Australia's wine export to China touched AU$86 million in April, one month after the removal of tariff, Trade Minister Don Farrell has revealed.

In recent months, China has lifted a ban on most Australian imports, except for lobster, Reuters reported.

"I'm very optimistic that we can get a full recovery of the Australian wine market into China," Farrell said Wednesday in South Australia. "All the evidence so far is that there's pent up demand for Australian wine into the Chinese market."

In 2020, before the tariff was imposed, Australia had exported wine worth AU$800 million to China. As Australia is battling oversupply, a recovery to the 2020 level would be a boon to the local wine makers.

Trade relations between the two countries collapsed when Australia demanded a probe in Wuhan, considered to be the epicenter of Covid breakout.

Most of the wine exported in April was of premium quality, Farrell said, adding that the segment fared well in the Chinese market.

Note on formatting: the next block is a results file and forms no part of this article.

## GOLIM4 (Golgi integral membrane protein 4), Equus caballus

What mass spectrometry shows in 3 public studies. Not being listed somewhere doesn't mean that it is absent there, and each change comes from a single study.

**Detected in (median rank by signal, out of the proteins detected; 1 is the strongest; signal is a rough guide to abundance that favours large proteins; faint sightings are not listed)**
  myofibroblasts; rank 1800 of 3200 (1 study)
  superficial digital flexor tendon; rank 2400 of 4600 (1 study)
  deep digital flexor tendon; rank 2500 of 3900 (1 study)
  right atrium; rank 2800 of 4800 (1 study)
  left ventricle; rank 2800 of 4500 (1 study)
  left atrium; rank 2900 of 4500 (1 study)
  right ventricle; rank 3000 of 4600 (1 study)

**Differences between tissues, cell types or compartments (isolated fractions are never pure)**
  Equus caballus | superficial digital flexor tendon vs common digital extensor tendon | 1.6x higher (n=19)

Meanwhile, the federal government announced a AU$3.5 million Grape and Wine Sector Long-term Viability Support Package aimed at providing support to the wine industry in dealing with oversupply of red wine. In addition, the funding will help build new markets and diversify into alternative products.

"Through this new funding we will start the important work on a national vineyard register, promote Australian wine domestically, and put people in overseas markets like Japan and China to build trade relationships," Agriculture Minister Murray Watt stated.

The government has extended support to Wine Tourism and Cellar Door Grant Program for another year. The program is an initiative to boost domestic sales and promote agro-tourism by attracting visitors to wine regions.